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Gangolf HaubRe: Where?

Gangolf Haub

Hasn't voted

Hehe - you got me there! France of course! I remember clicking on France but something must have gone wrong. Thanks a lot!
Posted Mar 13, 2006 9:38 pm

VelebitGreat

Velebit

Voted 10/10

Wow, that's a very nice surprise Gangolf! Excellent work as always!
Posted Mar 13, 2006 11:32 pm

Gangolf HaubA surprise?

Gangolf Haub

Hasn't voted

Why? I have held all the Corsica mountain pages for three years. Seemed to me like I had to do the overview. Unfortunately I only know the west and the centre so far :-(
Posted Mar 14, 2006 5:49 am

vvujisicGreat idea!

vvujisic

Voted 10/10

I like Corsica very much!
Posted Mar 14, 2006 12:54 pm

Lee StammWonderful

Lee Stamm

Voted 10/10

You've outdone yourself, Gangolf.
Posted Mar 14, 2006 5:25 pm

Gangolf HaubRe: Wonderful

Gangolf Haub

Hasn't voted

Thanks Lee!
Posted Mar 14, 2006 6:08 pm

Vid PogachnikAhh, Corsica!

Vid Pogachnik

Voted 10/10

Thanks for this fine overview page. Again fine memories on our trip are back :-)

Interesting, that I read in last some days for the second time the word 'transhumanca'. You mention it as one of the routes. Gordon (Dinaric) mentions this word as being used in Balcan areas, denoting seasonal moving of people (shepherds) on higher mountain areas. The word must have a very old origin, while the Slavic name that he mentions is: 'izdig' (in a simple translation move-up). In Slovenia we don't have a similar word for moving on higher alpine meadows, is there any in German?
Posted Mar 14, 2006 9:24 pm

Gangolf HaubRe: Ahh, Corsica!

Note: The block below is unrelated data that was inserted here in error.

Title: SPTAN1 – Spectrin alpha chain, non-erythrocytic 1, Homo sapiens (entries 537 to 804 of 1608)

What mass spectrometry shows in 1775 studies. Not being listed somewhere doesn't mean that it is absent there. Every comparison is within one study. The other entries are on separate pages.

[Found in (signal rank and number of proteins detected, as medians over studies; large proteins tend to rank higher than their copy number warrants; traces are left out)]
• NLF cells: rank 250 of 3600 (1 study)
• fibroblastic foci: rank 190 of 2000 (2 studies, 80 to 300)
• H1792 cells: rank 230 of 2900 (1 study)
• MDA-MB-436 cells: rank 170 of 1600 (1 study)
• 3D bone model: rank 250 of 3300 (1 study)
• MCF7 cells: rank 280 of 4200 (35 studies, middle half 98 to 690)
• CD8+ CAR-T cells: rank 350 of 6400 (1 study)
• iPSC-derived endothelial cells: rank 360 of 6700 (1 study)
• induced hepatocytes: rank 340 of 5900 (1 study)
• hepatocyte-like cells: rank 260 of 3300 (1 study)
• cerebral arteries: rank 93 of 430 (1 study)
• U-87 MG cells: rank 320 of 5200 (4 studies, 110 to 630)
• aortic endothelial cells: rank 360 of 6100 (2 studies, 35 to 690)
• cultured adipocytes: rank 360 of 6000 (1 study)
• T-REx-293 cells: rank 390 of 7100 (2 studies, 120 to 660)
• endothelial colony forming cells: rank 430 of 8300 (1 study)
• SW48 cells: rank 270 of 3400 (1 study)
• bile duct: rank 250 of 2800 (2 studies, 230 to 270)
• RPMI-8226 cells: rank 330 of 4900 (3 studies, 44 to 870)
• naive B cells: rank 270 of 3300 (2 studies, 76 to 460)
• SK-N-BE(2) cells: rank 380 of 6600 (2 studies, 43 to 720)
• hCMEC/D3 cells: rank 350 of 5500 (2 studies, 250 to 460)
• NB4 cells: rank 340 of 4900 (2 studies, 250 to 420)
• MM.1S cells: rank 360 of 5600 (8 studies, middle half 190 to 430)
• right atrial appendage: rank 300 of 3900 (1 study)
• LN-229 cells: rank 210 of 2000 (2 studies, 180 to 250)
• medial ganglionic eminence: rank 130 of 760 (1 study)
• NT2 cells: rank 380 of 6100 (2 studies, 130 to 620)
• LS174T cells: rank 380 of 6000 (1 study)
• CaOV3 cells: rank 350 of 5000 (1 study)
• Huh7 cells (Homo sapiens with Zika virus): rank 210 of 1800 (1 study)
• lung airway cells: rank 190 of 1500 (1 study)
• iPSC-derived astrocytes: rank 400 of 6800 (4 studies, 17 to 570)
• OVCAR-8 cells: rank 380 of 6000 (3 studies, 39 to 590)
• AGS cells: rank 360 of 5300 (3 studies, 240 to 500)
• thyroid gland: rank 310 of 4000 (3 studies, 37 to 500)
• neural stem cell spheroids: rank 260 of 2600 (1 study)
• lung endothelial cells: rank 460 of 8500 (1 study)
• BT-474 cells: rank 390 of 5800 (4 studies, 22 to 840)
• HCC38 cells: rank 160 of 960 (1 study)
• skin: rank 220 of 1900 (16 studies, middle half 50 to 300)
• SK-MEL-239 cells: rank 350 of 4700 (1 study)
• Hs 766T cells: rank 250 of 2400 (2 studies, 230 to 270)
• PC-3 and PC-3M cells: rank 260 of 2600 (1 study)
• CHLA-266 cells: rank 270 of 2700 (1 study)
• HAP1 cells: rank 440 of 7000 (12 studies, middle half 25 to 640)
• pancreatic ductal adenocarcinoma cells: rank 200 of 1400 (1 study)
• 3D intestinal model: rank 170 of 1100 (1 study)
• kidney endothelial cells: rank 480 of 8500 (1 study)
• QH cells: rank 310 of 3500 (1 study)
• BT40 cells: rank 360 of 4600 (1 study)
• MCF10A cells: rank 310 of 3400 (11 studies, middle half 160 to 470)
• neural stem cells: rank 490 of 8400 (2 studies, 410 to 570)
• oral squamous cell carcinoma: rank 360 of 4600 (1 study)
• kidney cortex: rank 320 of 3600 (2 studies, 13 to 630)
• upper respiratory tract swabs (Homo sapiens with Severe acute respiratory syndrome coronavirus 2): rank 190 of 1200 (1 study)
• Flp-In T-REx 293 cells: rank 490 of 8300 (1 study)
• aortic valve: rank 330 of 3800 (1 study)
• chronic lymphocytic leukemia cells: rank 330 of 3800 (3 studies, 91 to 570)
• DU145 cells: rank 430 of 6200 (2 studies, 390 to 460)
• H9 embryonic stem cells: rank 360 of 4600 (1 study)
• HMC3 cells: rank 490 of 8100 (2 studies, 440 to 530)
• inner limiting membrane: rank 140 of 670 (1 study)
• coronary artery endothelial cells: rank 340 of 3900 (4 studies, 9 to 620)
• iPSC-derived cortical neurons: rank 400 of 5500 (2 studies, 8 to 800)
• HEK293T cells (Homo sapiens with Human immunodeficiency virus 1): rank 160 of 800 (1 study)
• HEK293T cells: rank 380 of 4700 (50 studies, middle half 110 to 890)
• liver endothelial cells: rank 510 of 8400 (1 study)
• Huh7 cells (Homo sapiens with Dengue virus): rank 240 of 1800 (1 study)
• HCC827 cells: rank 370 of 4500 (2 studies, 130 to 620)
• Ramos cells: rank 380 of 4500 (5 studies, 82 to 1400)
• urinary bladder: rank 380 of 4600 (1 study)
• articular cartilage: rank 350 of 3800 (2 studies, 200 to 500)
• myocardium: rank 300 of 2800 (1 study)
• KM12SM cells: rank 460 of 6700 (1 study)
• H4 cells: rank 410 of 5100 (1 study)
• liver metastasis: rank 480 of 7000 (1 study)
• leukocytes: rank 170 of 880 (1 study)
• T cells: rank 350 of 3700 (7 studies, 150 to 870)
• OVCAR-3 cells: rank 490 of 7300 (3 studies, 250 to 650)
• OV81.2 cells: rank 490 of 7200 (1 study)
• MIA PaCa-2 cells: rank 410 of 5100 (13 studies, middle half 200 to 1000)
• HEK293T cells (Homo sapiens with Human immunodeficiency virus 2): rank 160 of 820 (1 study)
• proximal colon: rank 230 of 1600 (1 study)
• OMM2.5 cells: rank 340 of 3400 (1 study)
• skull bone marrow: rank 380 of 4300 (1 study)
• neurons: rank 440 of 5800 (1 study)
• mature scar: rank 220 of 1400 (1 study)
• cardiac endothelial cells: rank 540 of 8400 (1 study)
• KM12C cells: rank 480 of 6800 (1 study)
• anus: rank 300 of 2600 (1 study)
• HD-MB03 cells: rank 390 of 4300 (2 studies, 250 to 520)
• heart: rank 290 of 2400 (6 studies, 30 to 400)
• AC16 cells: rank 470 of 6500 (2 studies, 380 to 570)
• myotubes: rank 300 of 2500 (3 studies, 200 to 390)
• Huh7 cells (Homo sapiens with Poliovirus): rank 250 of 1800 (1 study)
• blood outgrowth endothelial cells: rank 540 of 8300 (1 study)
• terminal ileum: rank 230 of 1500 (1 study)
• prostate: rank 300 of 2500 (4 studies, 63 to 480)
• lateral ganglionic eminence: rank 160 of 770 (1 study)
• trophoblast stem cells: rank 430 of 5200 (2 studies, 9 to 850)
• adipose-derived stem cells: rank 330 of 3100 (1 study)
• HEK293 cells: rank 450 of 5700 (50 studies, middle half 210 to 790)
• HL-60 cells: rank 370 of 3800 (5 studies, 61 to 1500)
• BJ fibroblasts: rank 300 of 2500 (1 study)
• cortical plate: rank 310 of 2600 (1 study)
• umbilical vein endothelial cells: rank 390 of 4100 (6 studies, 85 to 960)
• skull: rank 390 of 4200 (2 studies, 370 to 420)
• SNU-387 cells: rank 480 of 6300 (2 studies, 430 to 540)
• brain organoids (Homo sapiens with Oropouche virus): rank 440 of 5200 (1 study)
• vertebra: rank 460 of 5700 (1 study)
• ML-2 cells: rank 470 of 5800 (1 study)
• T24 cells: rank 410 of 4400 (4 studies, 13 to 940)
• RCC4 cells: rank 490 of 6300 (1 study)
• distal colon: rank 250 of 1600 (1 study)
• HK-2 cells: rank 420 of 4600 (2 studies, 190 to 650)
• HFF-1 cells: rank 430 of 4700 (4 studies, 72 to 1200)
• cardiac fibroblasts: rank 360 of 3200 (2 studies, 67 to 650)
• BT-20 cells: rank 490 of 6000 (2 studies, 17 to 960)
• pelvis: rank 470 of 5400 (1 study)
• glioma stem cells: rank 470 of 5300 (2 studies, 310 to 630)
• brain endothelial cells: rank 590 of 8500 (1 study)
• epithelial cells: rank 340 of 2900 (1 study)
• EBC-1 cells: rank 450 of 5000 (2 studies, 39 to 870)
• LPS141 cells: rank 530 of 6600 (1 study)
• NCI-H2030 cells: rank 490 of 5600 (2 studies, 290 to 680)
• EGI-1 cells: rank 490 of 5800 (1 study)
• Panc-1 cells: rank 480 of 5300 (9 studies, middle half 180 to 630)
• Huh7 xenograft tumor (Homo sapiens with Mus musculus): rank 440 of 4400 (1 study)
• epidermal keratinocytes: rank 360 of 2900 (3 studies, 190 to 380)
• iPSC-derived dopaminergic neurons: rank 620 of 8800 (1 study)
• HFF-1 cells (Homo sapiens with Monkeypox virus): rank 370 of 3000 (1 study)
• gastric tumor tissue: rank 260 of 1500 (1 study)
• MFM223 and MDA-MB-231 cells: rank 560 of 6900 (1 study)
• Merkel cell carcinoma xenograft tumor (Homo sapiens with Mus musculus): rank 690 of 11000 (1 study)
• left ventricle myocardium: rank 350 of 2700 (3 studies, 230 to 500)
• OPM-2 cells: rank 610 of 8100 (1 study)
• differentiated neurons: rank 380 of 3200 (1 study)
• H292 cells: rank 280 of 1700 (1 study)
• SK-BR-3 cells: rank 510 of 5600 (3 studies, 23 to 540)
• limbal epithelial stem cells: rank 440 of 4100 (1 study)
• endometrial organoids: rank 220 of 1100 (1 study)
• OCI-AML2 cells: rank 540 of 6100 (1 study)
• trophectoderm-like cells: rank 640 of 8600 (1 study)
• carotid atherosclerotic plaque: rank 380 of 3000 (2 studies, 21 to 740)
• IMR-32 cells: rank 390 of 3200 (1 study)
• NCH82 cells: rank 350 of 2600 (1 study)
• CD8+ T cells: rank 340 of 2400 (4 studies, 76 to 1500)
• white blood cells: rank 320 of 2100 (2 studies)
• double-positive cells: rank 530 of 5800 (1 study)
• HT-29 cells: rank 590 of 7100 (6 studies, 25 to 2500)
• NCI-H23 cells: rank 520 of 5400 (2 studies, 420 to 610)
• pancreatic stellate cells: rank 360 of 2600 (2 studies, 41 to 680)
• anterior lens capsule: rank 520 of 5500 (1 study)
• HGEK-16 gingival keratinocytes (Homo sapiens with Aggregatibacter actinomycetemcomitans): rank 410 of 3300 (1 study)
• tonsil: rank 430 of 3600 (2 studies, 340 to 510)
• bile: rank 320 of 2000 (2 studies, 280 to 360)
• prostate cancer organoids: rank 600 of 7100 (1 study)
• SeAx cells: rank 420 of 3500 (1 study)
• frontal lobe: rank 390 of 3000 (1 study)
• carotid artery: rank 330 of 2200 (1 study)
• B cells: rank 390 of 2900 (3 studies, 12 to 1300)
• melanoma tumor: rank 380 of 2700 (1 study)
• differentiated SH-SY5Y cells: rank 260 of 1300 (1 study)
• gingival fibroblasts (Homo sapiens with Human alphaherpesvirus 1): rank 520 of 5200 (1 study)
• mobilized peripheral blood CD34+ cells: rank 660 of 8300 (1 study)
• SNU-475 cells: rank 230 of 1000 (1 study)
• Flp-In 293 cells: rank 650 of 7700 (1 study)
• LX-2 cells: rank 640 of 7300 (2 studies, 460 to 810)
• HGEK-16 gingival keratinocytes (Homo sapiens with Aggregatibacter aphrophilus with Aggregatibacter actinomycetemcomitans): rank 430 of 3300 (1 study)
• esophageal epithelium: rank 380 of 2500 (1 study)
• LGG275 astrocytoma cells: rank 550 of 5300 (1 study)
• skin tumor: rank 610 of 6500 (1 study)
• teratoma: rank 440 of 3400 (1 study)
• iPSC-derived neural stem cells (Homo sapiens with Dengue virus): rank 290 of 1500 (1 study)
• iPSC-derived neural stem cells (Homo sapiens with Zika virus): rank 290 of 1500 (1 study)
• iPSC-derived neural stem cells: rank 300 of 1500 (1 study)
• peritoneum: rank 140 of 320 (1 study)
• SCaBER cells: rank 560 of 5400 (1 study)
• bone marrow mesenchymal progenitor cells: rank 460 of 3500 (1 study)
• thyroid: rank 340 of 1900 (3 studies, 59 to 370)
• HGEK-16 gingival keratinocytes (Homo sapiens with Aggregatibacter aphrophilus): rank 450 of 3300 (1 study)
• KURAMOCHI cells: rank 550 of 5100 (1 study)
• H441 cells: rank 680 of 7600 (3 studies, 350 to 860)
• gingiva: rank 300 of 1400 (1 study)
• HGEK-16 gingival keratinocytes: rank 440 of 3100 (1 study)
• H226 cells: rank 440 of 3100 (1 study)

Gangolf Haub

Hasn't voted

Well, I wasn't aware of the meaning of the ward - I had just perused the Natural Park's web site which lists the trecks with (much more) information (than I put on here). Anyway it definitely makes sense - it is the migration from the lower regions in the north to the villages of the Golo Valley. Today people live in the villages all year round - at least I think so - but in former times it must have been different. People migrated with their lifestock - cattle and sheep and part of that is still alive today.

There is no real German name for this kind of migration - the closest you get is Alpauftrieb and Alpabtrieb - the times when the lifestock is driven up or down the mountains. Generally this coincides with the times the farmers move to their pastures themselves. However, I think that this habit has never been as pronounced in Germany as it was in the Waliser Valleys in Switzerland. I have no idea if those guys have a name for it.
Posted Mar 14, 2006 10:42 pm

Gangolf HaubRe: Ahh, Corsica!

Gangolf Haub

Hasn't voted

I never thought I would learn Swedish by talking with a Slovenian about a French island :-)
Posted Mar 16, 2006 6:10 am

LupinoInteresting

Lupino

Voted 10/10

A very interesting overview. Bravo
Paolo

p.s. we say "transumanza" :-)
Posted Mar 17, 2006 3:17 pm

DiveriaGood job

Diveria

Voted 10/10

I always appreciate your overview descriptions of the areas together with the detailed descriptions of the related summits. I visited Corsica this last summer. Unfortunately I had only 10 days so I only gave a quick visit to the Restonica valley, while I spent the rest of the time on the beaches... maybe I will come back and use your info for discovering the mountains! Cheers!
Posted Sep 30, 2010 5:50 am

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